Our narrator is Aaron, a man who discovers that his deceased reporter wife - her name was Allison - was secretly on the trail of a serial killer. For reasons he doesn’t understand, Allison’s amateur gumshoe work was kept a tight secret from Aaron and others in her life. Learning this does little to heal the crushing grief and loneliness Aaron feels for his bride’s death. After all, they had an awesome marriage. Why would she keep this obsession a secret?
Aaron takes up the hunt to learn more about his wife’s hidden infatuation and becomes enmeshed in the maniacal mystery himself. I would compare Come With Me favorably to the work of Harlan Coben or Linwood Barclay in which secrets of the distant past are brought to light by an everyman in the present.
The first half of the book is a slow-burn, but Malfi is an excellent and vivid writer, so the reader is never bored. The second half speeds up quite a bit as our narrator begins putting the pieces together and approaches a solution. At 400 pages, it could have used some trimming and would have been more impactful at a lean 300 pages.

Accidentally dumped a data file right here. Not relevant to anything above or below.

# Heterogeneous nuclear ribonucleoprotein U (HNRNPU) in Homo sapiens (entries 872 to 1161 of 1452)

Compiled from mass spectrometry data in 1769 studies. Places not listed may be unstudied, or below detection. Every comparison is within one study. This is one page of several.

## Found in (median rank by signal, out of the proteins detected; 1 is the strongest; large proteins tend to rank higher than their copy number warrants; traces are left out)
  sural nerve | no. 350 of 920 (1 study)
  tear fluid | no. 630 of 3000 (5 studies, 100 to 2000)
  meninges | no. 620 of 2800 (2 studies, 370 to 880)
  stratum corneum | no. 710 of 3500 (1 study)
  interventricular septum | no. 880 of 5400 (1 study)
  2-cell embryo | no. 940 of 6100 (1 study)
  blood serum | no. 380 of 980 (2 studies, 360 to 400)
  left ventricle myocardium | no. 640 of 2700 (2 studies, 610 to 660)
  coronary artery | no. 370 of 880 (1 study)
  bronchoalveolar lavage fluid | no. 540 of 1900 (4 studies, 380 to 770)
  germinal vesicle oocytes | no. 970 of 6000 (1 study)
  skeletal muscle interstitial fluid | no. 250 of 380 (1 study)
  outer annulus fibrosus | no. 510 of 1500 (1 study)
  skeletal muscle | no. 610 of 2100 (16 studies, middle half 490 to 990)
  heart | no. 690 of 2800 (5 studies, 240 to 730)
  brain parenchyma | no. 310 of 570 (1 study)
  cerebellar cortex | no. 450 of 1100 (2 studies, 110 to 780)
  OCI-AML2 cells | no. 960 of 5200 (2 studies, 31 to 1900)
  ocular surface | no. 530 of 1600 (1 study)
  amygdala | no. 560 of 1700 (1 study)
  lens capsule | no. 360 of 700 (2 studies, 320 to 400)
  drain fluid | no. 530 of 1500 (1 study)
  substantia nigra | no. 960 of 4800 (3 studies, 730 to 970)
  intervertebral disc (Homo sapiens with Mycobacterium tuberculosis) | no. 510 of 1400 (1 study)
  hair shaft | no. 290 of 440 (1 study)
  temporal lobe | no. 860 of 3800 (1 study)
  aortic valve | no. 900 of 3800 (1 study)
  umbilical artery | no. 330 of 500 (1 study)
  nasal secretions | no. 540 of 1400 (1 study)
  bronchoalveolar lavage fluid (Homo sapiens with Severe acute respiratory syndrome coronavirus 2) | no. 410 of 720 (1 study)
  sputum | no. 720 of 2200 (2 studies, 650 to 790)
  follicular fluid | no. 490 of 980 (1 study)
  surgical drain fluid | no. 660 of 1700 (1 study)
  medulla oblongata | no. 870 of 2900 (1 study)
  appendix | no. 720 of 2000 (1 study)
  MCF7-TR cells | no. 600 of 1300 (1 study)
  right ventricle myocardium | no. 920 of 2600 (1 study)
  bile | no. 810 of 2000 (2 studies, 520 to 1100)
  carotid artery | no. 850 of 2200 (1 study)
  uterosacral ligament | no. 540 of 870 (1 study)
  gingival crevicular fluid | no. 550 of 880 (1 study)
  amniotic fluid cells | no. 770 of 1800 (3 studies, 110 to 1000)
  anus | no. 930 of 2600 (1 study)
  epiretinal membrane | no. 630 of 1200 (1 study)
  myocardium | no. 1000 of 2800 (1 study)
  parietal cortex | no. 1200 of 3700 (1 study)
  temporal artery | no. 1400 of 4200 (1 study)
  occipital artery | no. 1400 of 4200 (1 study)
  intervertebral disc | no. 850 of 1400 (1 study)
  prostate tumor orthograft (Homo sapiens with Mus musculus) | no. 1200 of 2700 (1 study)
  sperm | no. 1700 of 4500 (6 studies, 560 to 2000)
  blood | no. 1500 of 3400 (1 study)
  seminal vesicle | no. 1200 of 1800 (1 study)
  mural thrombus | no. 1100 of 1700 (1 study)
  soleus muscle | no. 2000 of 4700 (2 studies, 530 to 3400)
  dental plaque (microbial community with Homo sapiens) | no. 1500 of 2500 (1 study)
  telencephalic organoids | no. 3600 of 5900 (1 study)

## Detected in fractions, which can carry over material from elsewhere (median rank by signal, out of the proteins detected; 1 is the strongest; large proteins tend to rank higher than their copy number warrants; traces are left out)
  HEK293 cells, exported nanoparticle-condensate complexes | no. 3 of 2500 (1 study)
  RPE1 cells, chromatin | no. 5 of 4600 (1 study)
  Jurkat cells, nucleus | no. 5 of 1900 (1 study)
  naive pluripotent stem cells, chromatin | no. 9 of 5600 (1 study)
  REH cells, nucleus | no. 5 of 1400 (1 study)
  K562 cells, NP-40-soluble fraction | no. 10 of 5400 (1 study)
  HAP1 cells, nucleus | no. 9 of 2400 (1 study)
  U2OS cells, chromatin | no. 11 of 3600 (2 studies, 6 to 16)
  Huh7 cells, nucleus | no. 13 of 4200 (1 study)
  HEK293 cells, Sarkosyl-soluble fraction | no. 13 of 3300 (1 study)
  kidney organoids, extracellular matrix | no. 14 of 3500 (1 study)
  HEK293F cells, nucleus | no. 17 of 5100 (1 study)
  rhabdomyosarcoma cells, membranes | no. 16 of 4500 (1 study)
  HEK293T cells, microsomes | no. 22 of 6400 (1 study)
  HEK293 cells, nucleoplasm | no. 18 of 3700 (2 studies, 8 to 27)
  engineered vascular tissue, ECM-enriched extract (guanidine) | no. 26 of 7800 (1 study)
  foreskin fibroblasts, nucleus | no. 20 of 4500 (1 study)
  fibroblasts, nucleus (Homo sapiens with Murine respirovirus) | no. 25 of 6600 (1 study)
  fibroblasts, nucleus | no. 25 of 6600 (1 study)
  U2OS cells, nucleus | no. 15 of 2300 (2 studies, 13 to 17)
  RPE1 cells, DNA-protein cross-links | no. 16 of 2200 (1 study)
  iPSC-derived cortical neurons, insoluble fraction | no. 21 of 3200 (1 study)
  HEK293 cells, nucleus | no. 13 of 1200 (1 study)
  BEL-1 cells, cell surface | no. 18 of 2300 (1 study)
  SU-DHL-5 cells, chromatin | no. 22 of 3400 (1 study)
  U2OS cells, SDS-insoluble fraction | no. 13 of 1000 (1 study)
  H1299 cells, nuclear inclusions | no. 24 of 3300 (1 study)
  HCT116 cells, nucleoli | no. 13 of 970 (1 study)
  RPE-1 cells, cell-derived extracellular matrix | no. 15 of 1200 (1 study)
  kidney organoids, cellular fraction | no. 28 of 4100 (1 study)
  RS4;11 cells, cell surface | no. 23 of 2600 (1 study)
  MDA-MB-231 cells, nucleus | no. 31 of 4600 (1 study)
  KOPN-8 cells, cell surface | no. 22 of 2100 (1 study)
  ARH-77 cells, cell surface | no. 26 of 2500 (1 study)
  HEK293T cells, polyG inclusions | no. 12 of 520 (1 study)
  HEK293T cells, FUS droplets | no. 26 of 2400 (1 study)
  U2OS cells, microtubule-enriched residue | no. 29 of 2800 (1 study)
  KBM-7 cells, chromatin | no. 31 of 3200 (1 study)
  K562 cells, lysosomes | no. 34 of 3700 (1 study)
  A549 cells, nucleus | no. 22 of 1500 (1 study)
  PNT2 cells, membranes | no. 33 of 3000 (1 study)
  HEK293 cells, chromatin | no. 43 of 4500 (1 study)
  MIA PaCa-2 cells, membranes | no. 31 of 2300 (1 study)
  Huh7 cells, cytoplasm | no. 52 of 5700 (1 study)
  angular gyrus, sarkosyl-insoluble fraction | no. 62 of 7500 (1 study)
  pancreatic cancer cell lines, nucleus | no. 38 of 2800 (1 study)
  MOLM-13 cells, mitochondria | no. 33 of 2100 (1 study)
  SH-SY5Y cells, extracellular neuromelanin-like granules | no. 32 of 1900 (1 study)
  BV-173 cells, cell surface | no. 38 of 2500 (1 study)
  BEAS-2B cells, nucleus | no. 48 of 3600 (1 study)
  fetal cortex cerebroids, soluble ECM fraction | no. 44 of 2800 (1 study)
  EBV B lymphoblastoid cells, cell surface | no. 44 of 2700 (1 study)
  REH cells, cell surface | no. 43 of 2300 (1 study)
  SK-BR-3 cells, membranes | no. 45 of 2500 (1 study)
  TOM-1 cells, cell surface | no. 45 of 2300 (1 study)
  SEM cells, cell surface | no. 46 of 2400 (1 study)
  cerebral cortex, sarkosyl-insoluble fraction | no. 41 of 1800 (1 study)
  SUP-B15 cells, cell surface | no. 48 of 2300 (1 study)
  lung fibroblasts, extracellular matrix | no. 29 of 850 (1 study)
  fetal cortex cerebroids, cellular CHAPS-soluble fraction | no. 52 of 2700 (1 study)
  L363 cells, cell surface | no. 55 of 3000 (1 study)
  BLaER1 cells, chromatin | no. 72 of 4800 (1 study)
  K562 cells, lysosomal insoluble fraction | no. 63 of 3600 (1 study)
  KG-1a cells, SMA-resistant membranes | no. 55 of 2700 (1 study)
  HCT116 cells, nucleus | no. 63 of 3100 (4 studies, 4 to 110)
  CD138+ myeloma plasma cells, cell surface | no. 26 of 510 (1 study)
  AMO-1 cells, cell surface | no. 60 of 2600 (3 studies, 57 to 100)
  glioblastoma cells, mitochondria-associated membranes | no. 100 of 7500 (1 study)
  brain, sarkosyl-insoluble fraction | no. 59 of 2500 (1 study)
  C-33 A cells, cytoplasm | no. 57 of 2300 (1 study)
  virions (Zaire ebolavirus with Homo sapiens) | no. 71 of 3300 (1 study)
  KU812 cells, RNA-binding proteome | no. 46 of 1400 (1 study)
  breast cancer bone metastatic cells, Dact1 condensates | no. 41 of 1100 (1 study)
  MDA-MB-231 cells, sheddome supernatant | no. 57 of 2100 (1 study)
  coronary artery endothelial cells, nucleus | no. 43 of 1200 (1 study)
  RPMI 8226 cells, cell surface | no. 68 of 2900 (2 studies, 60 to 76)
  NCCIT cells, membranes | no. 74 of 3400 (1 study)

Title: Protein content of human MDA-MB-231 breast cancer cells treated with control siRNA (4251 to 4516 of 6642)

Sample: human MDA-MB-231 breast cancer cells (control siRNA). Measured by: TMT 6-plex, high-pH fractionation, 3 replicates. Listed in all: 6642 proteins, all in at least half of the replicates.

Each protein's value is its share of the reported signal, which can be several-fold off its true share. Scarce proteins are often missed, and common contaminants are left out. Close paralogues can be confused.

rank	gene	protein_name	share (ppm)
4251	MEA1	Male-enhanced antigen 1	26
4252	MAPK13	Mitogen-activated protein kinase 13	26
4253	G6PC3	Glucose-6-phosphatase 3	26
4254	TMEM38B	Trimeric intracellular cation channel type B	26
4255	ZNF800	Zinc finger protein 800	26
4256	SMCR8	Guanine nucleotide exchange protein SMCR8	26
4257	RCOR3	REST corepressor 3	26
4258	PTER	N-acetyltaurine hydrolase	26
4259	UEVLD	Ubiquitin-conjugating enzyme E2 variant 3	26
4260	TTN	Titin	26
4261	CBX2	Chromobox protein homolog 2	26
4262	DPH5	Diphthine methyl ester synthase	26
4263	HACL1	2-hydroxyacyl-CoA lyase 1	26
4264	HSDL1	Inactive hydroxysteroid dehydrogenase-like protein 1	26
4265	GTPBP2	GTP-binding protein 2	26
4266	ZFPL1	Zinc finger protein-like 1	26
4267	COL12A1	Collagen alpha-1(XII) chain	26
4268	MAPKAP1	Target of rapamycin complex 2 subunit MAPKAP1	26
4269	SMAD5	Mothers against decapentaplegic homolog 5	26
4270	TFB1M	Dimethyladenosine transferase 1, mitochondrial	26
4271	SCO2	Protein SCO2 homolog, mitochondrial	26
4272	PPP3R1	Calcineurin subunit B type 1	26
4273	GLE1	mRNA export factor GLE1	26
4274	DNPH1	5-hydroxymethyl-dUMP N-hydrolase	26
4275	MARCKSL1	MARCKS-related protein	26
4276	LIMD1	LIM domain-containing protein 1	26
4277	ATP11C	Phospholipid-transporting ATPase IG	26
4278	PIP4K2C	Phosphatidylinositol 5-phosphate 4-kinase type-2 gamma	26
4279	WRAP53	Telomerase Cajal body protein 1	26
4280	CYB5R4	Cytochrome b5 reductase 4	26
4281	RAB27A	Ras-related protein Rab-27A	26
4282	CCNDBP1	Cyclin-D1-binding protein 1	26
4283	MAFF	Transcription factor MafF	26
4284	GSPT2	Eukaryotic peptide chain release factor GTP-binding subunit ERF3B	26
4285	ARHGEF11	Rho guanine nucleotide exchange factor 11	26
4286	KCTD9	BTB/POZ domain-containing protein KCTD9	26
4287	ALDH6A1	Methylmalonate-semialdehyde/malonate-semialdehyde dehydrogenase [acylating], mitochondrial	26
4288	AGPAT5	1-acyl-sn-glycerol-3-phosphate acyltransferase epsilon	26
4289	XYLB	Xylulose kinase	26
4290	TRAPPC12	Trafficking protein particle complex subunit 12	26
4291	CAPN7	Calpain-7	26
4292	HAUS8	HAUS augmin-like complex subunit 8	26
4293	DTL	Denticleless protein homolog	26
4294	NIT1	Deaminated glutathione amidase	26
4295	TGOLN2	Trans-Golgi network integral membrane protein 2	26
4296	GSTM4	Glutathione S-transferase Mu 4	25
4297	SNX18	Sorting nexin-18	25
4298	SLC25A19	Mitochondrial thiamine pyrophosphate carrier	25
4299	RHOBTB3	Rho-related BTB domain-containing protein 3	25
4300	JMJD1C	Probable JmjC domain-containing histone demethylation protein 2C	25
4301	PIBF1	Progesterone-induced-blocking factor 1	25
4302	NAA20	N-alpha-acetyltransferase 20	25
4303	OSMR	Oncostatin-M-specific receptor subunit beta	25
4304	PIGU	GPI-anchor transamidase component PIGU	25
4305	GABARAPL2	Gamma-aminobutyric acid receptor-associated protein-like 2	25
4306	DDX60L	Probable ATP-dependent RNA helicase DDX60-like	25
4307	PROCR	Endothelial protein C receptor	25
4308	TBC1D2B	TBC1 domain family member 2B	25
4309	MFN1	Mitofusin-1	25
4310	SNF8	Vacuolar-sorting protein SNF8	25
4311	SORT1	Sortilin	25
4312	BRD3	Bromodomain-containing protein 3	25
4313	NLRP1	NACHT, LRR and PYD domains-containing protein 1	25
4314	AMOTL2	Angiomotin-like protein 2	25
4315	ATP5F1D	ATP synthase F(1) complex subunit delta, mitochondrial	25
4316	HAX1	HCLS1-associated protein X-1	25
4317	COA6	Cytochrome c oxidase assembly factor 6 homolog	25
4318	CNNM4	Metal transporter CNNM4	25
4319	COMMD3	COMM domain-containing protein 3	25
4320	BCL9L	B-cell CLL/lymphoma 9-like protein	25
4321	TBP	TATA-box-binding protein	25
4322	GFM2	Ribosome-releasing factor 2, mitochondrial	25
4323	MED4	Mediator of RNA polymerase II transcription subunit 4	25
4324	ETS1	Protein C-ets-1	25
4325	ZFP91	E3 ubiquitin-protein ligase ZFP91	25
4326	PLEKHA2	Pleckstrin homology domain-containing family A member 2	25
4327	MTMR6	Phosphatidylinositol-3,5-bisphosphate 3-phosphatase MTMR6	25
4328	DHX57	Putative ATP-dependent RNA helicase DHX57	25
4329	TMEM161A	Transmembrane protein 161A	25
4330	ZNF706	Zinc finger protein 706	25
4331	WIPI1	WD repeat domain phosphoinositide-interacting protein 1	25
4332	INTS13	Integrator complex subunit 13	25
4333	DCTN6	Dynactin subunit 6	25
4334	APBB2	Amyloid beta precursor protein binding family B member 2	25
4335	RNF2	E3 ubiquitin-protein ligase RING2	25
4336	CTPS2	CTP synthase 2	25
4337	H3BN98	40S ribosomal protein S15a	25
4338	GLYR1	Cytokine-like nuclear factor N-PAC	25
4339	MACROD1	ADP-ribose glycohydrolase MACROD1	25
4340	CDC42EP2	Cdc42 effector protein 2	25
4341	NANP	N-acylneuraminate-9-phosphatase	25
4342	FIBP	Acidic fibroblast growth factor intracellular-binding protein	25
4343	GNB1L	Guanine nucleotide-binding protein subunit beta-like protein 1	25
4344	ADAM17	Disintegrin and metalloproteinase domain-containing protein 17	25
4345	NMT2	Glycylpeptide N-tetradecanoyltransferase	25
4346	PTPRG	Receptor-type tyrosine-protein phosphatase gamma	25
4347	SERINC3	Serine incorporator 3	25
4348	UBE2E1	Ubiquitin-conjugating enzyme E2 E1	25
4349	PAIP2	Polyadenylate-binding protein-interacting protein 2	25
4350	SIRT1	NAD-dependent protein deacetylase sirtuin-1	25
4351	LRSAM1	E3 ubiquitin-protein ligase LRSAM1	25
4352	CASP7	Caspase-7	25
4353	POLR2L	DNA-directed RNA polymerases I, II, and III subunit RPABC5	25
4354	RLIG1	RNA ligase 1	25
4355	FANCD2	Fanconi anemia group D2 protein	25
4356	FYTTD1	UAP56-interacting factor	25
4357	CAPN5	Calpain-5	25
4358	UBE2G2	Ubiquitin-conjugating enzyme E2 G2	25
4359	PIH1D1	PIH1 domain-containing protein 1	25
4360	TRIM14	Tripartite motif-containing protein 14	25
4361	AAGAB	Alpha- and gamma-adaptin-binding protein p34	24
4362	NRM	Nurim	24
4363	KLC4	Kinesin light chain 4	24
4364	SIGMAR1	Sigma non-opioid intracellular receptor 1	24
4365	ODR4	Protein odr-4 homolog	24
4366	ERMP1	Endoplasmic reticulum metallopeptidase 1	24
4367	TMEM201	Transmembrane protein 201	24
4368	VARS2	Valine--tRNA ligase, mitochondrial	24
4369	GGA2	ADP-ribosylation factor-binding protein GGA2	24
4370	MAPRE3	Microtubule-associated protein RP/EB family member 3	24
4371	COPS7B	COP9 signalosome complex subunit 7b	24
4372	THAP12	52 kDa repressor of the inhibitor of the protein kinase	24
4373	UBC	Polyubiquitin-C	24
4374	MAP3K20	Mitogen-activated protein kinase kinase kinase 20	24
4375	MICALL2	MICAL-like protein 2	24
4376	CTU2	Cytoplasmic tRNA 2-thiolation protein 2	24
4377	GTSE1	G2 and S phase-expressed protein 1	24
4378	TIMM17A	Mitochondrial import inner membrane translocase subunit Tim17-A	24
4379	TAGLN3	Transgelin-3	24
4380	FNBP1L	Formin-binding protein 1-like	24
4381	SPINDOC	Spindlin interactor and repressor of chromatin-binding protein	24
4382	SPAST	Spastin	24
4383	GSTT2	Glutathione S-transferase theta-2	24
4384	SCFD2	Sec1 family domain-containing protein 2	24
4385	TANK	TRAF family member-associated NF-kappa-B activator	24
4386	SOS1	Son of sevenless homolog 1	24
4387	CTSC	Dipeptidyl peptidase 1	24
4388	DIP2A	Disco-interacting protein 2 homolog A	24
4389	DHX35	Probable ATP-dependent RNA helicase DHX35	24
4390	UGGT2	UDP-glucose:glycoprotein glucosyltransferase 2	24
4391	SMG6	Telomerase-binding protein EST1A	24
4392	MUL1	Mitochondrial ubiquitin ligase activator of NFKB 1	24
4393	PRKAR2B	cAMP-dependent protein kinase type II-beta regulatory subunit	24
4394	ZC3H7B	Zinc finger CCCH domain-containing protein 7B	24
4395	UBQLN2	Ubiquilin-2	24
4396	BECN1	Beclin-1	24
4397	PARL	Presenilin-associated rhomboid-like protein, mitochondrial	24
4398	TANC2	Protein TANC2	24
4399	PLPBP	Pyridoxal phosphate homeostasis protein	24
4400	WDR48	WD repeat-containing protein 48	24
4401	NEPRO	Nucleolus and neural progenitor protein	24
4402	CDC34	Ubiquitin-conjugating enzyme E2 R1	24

There was a whole sub-genre of serial killer books after Thomas Harris’ Silence of the Lambs, and Come With Me can be counted as a late-entry in that category. Would-be amateur sleuths and fans of the current true crime podcast craze will also find themselves in familiar territory with this novel.
Overall, there’s nothing here not to like. The writing was superb. The protagonist was likable and sympathetic. The mystery’s solution and climactic ending were both very satisfying. It’s an easy recommendation for fans of contemporary suspense and mystery fiction.